Establishing Rapport Establishing rapport with students is


Establishing rapport with students is established from the very first lesson. Each individual teacher will establish a unique impression with the students by the way they present themselves to a class and how they initially create the class environment. However, building rapport is not a one time event. It should continue throughout the duration of the entire course. Building rapport means that time is spent developing a positive relationship based upon mutual enjoyment of activities and cooperation over the period of time teaching.

There are many ways for a teacher to establish rapport with students and this must start before the class or term begins. A teacher should be organised and prepared, not only for the course and its material but also about the students themselves. Even without having met the students a teacher is able to gather information such as the demograph of students, age, culture and also should be aware of the rules and regulations of the school itself. Being professionally organised will demonstrate to the students that there is an essentially serious side to the lessons alongside the more fun activities a teacher can introduce.

Once the course is due to commence the teacher faces one of the biggest challenges whereby the teacher and students will be introduced to each other for the first time. One of the keys to establishing a good rapport with students is the power of observation. To observe your students will give you insight into their knowledge of the subject at hand, their personality, the way they interact with others and their expectations of you as their teacher, mentor and provider. To learn something about a student is the process of getting to know them. The more you know about them the more you can engage them and therefore they will also get to know you.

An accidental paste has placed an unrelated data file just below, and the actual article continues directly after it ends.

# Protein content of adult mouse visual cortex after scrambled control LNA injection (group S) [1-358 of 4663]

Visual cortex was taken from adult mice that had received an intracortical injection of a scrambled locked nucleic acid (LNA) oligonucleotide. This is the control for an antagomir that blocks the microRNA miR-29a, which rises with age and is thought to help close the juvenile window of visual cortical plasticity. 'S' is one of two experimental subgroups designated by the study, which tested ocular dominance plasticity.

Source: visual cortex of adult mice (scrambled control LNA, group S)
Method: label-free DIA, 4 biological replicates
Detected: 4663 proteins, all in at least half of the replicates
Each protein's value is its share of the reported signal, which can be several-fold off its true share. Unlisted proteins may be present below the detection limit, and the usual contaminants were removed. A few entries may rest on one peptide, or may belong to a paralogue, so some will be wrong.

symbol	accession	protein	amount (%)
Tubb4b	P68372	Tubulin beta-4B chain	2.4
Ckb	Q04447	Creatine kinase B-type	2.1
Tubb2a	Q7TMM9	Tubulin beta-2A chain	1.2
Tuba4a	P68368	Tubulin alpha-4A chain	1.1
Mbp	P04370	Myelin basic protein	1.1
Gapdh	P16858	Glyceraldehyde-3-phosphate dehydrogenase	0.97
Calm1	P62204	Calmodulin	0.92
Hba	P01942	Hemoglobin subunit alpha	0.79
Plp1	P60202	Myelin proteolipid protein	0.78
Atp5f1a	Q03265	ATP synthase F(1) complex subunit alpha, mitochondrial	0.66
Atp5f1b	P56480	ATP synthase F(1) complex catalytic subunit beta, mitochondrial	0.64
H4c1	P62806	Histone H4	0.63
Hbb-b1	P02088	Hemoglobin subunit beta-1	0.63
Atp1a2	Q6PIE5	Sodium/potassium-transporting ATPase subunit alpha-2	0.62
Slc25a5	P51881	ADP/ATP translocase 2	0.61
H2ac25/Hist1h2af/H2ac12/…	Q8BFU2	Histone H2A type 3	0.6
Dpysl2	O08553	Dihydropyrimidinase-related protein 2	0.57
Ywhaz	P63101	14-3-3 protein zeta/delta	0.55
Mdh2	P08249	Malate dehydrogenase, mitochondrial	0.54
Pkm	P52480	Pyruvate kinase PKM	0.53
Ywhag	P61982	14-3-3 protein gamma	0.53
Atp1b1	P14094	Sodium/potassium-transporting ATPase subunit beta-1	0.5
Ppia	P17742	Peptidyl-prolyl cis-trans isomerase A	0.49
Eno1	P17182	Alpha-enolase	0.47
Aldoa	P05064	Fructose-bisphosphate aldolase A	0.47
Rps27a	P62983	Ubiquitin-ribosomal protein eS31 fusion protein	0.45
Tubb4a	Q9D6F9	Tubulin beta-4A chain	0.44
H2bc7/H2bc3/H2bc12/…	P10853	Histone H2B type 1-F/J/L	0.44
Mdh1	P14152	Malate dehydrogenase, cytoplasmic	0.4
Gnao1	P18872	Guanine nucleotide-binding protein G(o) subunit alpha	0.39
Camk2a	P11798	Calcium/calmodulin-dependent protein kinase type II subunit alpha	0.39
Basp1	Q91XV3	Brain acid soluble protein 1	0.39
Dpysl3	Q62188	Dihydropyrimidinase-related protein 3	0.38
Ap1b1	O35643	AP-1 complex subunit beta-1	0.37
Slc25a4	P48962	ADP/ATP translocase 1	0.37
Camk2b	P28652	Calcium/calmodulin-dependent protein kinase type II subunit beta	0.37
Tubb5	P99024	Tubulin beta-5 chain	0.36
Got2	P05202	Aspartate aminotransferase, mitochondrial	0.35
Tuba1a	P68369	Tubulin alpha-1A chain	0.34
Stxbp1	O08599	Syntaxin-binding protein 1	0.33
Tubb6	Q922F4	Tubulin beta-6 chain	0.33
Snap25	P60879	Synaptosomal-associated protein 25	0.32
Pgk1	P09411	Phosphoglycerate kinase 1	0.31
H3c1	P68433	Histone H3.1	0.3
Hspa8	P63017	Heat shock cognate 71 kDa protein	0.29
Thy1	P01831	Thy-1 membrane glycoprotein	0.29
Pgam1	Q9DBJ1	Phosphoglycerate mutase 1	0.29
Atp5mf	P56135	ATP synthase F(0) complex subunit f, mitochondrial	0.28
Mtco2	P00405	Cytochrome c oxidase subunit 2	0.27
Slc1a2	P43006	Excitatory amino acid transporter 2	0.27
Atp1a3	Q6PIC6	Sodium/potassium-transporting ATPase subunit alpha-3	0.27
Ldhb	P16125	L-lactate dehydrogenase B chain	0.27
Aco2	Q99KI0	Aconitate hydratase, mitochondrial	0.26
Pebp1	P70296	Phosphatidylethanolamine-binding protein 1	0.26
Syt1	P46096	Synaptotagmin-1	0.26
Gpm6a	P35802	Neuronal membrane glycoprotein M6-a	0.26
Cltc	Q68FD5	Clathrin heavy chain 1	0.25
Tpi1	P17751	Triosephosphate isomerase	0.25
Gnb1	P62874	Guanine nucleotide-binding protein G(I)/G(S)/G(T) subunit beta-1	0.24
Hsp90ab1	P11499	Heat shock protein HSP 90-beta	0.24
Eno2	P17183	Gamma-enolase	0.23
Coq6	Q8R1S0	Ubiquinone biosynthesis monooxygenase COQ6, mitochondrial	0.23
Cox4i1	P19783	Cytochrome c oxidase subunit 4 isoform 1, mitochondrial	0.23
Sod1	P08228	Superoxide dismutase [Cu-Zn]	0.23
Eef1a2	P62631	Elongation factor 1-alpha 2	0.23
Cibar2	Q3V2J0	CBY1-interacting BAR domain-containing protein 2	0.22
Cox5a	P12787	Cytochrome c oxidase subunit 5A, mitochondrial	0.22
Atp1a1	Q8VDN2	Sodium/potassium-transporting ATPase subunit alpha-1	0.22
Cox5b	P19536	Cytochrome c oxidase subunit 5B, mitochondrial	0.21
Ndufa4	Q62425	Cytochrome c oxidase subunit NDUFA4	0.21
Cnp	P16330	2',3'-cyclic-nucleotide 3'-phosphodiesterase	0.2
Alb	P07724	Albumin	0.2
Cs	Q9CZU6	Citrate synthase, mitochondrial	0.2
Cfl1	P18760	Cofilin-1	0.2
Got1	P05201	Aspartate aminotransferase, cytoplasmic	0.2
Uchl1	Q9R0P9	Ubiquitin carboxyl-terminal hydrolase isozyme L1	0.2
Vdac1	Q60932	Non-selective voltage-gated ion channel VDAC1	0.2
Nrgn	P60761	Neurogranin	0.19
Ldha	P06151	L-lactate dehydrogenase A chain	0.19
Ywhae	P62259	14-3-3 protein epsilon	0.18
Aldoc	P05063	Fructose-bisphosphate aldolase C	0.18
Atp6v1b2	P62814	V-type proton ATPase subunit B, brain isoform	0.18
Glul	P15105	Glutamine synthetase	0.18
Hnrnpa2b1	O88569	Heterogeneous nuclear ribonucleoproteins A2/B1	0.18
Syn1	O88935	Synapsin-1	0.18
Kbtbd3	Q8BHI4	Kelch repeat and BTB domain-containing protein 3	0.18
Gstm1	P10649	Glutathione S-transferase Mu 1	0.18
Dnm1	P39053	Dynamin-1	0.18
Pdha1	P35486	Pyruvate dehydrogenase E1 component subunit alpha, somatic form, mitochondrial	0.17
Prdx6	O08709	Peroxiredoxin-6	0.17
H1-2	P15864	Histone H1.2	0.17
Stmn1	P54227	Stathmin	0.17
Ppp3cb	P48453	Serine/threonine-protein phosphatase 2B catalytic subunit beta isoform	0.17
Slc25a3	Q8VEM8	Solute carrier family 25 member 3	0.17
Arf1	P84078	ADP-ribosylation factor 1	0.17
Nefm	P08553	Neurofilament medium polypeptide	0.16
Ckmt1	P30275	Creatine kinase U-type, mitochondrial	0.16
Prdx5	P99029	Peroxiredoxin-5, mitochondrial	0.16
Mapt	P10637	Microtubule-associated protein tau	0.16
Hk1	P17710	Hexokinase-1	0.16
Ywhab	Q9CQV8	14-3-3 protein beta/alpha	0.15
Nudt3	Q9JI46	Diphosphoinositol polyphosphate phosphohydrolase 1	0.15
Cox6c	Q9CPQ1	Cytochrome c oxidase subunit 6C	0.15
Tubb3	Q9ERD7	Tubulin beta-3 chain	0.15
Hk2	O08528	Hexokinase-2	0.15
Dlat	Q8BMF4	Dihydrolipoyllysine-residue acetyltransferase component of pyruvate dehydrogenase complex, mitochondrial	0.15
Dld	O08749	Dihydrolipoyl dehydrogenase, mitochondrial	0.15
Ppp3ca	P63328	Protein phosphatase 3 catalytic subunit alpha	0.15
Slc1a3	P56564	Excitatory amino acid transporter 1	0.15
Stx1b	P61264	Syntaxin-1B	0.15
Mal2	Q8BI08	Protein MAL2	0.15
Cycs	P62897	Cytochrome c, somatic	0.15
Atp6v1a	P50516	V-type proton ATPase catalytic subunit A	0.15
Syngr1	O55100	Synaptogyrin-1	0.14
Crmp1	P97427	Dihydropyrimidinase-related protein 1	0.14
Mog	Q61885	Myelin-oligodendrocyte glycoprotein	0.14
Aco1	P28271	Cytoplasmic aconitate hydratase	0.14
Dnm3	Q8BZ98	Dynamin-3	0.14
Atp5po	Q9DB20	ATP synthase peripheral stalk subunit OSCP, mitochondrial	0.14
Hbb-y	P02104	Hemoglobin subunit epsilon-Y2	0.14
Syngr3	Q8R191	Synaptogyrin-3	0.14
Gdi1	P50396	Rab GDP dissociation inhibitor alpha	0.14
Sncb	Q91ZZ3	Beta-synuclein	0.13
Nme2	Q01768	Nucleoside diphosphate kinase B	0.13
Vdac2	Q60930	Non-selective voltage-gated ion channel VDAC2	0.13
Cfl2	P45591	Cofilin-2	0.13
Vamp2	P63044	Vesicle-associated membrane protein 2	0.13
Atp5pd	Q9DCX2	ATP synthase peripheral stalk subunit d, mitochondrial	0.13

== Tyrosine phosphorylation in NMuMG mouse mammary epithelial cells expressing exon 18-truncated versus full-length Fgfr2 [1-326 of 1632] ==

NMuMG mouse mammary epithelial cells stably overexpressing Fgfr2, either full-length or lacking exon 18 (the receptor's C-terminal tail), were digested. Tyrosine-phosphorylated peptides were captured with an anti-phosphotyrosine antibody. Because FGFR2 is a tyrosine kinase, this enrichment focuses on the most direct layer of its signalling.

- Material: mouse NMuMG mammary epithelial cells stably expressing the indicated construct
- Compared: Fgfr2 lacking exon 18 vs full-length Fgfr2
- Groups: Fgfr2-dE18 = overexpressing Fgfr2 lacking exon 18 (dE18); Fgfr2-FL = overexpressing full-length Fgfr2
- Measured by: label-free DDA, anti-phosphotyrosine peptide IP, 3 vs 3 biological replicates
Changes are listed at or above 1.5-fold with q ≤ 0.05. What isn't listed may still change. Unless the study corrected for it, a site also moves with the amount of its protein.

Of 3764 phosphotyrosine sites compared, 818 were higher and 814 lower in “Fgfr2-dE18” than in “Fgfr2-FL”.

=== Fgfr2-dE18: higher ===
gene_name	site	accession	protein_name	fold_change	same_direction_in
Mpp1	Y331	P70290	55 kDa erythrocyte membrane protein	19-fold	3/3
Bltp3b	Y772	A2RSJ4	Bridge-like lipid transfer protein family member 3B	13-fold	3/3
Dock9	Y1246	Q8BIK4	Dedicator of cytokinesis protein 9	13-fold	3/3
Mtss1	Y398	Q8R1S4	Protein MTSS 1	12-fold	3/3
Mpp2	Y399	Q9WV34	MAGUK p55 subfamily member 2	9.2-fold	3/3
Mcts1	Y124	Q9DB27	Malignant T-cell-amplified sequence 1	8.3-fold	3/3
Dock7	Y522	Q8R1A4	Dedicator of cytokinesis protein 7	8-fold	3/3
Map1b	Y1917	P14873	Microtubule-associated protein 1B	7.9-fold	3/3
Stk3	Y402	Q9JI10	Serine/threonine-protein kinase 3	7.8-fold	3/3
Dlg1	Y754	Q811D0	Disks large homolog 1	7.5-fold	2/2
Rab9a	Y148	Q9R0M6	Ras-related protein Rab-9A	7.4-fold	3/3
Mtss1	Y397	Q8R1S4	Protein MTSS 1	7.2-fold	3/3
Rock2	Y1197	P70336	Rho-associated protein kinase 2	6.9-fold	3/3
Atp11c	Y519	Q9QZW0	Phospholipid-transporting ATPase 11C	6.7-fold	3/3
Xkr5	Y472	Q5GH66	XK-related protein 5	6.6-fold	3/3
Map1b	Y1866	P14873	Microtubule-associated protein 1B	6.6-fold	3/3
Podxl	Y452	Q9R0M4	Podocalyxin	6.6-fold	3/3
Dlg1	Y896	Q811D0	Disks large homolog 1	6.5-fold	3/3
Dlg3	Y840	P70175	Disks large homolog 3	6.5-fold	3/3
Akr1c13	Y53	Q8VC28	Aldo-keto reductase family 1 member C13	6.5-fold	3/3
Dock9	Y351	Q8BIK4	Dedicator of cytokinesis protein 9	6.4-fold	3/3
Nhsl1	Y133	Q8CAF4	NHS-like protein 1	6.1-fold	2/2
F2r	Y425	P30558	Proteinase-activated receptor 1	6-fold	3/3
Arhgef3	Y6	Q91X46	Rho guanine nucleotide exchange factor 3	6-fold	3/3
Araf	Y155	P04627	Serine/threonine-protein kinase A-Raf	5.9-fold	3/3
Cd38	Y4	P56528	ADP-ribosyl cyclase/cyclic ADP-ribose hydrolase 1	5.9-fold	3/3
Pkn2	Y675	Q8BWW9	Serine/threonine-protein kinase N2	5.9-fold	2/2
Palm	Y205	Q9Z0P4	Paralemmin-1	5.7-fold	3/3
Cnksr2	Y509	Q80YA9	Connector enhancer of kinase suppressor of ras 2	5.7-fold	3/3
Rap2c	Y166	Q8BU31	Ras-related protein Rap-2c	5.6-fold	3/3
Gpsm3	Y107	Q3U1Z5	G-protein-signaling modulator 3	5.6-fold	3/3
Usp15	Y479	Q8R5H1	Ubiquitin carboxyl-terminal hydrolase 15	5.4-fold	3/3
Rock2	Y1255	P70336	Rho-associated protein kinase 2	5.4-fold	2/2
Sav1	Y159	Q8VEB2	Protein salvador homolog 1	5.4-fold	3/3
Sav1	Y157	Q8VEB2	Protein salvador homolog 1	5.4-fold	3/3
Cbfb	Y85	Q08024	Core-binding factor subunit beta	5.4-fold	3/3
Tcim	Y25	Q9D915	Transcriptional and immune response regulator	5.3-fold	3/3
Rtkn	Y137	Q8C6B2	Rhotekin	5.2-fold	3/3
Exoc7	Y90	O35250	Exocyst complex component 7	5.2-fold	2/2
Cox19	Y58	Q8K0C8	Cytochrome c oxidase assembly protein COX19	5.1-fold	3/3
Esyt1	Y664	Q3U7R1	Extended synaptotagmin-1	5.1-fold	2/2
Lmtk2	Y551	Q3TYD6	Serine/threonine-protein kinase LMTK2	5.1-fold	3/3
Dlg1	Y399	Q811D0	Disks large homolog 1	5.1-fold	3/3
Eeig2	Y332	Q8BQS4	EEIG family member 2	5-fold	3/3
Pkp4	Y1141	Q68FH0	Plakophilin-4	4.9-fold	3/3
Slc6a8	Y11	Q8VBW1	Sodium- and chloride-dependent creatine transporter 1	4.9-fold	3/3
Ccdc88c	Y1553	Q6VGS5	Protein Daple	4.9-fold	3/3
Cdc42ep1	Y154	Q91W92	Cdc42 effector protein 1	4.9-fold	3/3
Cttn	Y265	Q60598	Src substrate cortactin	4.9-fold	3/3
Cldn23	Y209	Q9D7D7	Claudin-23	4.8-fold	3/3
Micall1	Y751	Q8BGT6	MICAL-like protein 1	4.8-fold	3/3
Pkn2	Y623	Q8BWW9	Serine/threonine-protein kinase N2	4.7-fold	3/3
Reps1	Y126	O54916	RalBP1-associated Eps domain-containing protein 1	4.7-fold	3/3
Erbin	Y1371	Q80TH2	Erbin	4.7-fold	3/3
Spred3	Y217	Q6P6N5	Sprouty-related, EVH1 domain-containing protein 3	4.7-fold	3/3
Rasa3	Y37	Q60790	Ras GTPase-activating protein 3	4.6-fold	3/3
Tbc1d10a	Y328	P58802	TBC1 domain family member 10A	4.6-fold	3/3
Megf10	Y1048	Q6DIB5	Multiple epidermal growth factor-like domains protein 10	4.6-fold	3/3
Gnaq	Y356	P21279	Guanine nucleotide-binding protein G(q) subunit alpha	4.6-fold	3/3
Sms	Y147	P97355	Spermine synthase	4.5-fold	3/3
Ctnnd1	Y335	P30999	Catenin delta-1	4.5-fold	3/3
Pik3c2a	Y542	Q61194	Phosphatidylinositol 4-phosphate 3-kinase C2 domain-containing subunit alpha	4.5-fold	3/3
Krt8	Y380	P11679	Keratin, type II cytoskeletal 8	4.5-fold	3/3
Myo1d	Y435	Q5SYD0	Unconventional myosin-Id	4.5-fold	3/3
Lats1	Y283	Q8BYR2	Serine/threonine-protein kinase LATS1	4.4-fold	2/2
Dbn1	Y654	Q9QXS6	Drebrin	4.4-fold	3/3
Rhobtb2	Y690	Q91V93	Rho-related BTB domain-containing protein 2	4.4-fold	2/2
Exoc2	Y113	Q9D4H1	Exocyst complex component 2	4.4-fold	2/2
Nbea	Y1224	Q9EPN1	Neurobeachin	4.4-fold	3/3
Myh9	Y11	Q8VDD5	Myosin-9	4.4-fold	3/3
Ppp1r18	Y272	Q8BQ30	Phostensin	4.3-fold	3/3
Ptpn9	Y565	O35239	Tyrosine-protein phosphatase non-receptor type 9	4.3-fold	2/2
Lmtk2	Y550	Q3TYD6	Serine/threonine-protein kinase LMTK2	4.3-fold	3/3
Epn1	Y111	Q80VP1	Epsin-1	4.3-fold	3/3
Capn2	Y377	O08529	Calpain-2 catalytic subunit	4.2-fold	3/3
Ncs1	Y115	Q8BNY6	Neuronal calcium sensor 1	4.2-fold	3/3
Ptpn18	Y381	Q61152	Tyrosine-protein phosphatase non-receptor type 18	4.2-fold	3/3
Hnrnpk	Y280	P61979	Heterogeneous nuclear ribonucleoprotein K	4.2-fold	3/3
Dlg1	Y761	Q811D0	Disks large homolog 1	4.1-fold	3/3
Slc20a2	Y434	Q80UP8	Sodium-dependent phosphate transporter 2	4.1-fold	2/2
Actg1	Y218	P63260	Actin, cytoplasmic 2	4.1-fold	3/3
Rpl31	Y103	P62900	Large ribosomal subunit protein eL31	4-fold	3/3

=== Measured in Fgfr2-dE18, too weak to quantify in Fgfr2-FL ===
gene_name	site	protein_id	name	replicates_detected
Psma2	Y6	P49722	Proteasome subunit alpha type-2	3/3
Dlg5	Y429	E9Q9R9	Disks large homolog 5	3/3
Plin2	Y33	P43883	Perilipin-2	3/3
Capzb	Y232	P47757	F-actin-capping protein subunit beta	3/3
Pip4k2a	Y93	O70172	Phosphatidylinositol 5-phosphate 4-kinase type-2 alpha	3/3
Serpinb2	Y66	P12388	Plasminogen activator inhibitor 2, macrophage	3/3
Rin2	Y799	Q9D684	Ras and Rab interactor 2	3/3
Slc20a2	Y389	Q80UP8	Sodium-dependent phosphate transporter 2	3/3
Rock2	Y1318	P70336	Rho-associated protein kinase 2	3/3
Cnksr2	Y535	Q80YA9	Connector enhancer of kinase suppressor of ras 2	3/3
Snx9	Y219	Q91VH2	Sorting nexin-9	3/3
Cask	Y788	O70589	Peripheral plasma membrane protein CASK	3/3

Teachers can prepare ice-breaker ideas before the class commences and it's a good idea to use these in the first class. It is during this time that a teacher will begin to gain students trust and can demonstrate an open and safe environment. A teacher will also be able to assess the stronger and weaker students at this time.

During the initial classes and at the beginning of each new subject a teacher can get the students thinking and talking about the course material. A teacher should go through the 'basics' during the first lesson such as contact details (to let the students know how and when they can contact you ' this provides a controlled open environment), the course syllabus, grading and hours of study to name a few. A way to empower your students is to have them interact and assist you in setting the course structure. This will also demonstrate both the teacher's and students' needs and expectations.

Once the initial introductions and ice breakers have been performed and the students understand what is expected of them the teacher can start to explain and demonstrate their style of teaching. A good teacher should encourage questions and this helps in sustaining an open environment.

Building and sustaining a rapport with students will dramatically improve your effectiveness as a teacher. Projecting yourself into the students' situation will enable a teacher to be empathetic and understanding and use positive reinforcement to challenge your students to achieve their highest level of performance.

References:

University of Kentucky ' website

Special Connections (education) ' website

Thompson Higher Education ' website

Psychological Science Organisation - website